Earlier today, students in our 11th grade courses presented speeches based on their work study of historical documents and of rhetorical strategies in their social studies and English classes.
This “speech-off” is the culminating activity of a collaborative, interdisciplinary project developed by Natalia McMillan, Jen Fatone, Matthew Haig and Michael Haig in our English and social studies courses. Students studied the Constitution, analyzed the Federalist and Anti-Federalist Papers, and then developed speeches arguing for or against the Federalist position using information from their close reading of these texts. Students were required to reference these texts and used rhetorical techniques such as appeals to pathos, ethos, logos and metaphor.
In their English classes, all the students developed and delivered speeches, then voted on which speeches were the most effective and convincing. The top six speeches (based on student votes) were presented to an enthusiastic crowd in Room 450. As students delivered their speeches, the audience used a rubric to evaluate each speech on the following four criteria: Presentation, Argument, Counter-argument and Rhetorical technique.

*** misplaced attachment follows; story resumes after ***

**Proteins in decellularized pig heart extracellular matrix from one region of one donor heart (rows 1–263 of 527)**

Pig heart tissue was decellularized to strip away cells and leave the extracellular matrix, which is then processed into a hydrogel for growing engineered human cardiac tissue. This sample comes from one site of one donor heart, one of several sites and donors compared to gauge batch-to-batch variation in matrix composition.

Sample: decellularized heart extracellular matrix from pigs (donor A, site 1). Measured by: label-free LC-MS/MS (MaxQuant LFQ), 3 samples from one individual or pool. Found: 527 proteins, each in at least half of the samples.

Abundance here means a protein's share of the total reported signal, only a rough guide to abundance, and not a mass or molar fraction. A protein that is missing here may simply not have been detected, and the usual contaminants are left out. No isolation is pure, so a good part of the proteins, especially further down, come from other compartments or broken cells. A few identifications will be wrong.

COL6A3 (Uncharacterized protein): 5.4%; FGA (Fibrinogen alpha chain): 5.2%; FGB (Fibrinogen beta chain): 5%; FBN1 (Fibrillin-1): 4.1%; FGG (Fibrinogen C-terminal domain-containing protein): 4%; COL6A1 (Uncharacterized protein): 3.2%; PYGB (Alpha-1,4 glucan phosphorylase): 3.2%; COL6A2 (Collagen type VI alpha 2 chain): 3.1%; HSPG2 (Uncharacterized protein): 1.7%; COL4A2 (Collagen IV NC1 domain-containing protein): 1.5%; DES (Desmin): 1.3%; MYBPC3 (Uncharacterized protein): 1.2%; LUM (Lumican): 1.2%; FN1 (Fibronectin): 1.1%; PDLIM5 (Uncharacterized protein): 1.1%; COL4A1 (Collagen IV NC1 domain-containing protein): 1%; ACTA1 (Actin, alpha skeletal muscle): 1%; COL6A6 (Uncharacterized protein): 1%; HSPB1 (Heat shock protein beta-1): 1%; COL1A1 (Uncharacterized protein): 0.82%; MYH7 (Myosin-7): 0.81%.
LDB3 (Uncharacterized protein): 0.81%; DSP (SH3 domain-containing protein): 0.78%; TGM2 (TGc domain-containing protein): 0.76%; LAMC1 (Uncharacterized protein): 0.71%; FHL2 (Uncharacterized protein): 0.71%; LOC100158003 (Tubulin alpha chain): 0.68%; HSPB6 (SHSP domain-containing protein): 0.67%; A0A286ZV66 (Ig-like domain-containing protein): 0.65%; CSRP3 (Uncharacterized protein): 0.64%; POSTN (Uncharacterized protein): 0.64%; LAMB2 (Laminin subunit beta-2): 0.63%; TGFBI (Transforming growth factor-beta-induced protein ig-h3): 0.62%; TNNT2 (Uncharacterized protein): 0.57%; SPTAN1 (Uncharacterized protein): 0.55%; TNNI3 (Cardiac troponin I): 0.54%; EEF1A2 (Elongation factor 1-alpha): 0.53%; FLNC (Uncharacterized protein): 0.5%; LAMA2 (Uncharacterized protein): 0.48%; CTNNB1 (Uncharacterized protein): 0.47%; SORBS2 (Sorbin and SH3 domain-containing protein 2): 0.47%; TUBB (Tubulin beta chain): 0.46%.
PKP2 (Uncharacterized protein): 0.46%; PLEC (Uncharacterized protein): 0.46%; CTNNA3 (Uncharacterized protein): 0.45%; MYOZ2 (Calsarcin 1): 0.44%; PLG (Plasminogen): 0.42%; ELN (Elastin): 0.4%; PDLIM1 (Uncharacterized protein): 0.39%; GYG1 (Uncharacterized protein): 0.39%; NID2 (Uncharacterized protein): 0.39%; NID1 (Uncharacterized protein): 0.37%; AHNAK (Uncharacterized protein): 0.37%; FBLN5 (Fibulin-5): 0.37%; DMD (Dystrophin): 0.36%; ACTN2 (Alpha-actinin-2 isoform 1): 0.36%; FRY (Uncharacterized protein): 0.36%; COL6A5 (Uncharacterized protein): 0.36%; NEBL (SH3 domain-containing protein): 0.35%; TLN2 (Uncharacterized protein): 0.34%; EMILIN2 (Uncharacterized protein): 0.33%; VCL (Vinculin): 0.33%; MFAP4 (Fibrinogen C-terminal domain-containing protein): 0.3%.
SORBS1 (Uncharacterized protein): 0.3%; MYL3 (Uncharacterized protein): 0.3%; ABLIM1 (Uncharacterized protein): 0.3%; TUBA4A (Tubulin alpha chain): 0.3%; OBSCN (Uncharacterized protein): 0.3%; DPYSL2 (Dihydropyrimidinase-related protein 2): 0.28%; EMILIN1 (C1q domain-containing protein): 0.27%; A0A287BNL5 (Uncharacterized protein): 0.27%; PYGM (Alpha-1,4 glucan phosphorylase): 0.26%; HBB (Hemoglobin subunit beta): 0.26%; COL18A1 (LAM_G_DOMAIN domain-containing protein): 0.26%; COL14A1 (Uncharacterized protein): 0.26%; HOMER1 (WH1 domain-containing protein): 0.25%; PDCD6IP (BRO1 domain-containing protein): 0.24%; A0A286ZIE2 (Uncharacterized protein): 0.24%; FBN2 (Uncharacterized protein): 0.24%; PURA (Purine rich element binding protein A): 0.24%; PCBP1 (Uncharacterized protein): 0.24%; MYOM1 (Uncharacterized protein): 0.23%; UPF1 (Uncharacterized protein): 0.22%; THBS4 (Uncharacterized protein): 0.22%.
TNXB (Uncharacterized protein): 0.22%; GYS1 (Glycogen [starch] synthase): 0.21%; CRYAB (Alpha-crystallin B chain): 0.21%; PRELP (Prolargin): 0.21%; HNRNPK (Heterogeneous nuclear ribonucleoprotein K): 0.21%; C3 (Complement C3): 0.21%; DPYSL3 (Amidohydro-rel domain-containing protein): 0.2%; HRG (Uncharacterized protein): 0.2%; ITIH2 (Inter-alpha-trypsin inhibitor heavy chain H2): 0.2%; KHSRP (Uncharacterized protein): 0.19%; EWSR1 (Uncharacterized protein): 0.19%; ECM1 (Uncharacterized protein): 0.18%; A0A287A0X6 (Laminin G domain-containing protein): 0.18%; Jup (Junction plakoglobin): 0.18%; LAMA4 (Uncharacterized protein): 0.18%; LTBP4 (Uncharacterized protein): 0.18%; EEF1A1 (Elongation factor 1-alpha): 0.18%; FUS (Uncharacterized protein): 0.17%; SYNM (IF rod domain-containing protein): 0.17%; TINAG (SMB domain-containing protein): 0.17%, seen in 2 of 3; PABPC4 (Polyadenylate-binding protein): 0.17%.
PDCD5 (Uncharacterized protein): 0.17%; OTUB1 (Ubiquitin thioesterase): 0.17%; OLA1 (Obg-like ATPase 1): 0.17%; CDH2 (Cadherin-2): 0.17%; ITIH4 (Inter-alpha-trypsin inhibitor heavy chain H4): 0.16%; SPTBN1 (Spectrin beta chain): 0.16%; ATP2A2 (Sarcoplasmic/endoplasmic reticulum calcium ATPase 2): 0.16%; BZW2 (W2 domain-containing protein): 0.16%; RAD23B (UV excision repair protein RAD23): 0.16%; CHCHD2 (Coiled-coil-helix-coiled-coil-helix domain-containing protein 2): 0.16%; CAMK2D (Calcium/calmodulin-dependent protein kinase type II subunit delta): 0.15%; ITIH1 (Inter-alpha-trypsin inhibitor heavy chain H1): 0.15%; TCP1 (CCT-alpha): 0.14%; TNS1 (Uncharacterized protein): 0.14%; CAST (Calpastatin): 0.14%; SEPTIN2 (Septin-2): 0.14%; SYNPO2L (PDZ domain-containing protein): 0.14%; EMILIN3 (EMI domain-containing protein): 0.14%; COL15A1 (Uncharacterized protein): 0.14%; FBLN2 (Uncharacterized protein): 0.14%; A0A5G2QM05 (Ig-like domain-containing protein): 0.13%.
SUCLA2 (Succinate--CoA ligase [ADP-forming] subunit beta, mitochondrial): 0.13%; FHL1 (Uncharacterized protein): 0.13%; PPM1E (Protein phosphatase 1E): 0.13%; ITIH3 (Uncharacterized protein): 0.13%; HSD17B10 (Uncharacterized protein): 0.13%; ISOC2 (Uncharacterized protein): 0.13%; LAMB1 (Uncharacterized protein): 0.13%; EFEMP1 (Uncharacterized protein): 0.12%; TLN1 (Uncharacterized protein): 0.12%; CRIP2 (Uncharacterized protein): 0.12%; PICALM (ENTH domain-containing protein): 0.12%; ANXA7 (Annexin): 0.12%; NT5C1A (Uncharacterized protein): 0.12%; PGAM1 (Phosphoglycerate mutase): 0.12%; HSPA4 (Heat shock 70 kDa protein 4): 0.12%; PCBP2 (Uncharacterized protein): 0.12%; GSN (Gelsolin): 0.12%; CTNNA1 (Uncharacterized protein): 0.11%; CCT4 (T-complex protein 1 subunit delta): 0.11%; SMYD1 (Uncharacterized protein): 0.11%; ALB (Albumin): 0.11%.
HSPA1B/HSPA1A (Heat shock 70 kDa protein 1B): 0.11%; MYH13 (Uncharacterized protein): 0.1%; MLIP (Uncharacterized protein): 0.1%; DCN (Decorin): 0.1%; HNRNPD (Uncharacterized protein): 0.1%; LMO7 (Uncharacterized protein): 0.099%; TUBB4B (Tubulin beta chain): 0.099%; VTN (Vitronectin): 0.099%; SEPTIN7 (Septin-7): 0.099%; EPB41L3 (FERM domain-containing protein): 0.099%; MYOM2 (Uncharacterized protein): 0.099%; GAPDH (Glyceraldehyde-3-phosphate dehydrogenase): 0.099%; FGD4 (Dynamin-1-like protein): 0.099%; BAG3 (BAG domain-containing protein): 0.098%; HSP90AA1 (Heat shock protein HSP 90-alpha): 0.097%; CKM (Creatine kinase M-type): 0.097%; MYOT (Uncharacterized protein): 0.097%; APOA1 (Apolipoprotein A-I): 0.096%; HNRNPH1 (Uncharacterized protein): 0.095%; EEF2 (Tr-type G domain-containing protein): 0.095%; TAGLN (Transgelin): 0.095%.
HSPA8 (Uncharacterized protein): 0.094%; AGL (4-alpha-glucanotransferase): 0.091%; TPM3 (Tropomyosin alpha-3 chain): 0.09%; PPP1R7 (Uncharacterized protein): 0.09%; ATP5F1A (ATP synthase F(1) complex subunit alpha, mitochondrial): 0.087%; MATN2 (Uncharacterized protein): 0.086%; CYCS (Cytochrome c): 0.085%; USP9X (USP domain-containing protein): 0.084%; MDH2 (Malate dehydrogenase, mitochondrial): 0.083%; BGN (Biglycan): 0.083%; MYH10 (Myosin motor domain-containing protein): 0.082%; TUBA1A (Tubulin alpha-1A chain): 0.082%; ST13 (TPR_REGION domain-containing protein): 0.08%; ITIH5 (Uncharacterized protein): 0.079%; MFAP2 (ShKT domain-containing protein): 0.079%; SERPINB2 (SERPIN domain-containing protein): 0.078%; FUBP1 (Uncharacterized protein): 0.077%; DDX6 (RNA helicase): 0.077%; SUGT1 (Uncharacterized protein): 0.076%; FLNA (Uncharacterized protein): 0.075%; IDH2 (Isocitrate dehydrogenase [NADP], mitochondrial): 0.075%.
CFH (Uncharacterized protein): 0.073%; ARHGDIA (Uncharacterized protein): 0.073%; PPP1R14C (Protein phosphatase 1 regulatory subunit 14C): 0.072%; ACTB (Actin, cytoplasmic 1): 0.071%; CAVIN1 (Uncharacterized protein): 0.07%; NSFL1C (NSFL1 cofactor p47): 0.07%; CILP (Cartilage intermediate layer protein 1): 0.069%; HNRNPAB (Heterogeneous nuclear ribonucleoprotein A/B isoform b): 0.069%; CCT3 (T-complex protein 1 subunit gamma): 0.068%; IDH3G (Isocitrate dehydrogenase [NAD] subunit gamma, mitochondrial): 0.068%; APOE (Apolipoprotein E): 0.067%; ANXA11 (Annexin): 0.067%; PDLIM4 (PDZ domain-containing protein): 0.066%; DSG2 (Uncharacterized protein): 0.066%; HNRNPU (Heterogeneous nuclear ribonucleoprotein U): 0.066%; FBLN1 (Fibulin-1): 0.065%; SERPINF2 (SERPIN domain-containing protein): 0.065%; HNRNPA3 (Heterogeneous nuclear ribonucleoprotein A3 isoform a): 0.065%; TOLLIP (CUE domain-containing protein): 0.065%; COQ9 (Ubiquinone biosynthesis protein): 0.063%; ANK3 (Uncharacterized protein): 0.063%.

The following students presented speeches:
- Lucas Marlow
- Ryan Goldberg
- Lily Stempel
- Max Mosca
- Antonio Liparoto
- Dylan Silber
Based on the feedback from the audience, Antonio Liparoto earned the highest marks, followed by Dyla Silber and Lucas Marlowe.
Congratulations to all of the participants, and thanks to the teachers who led them through this project!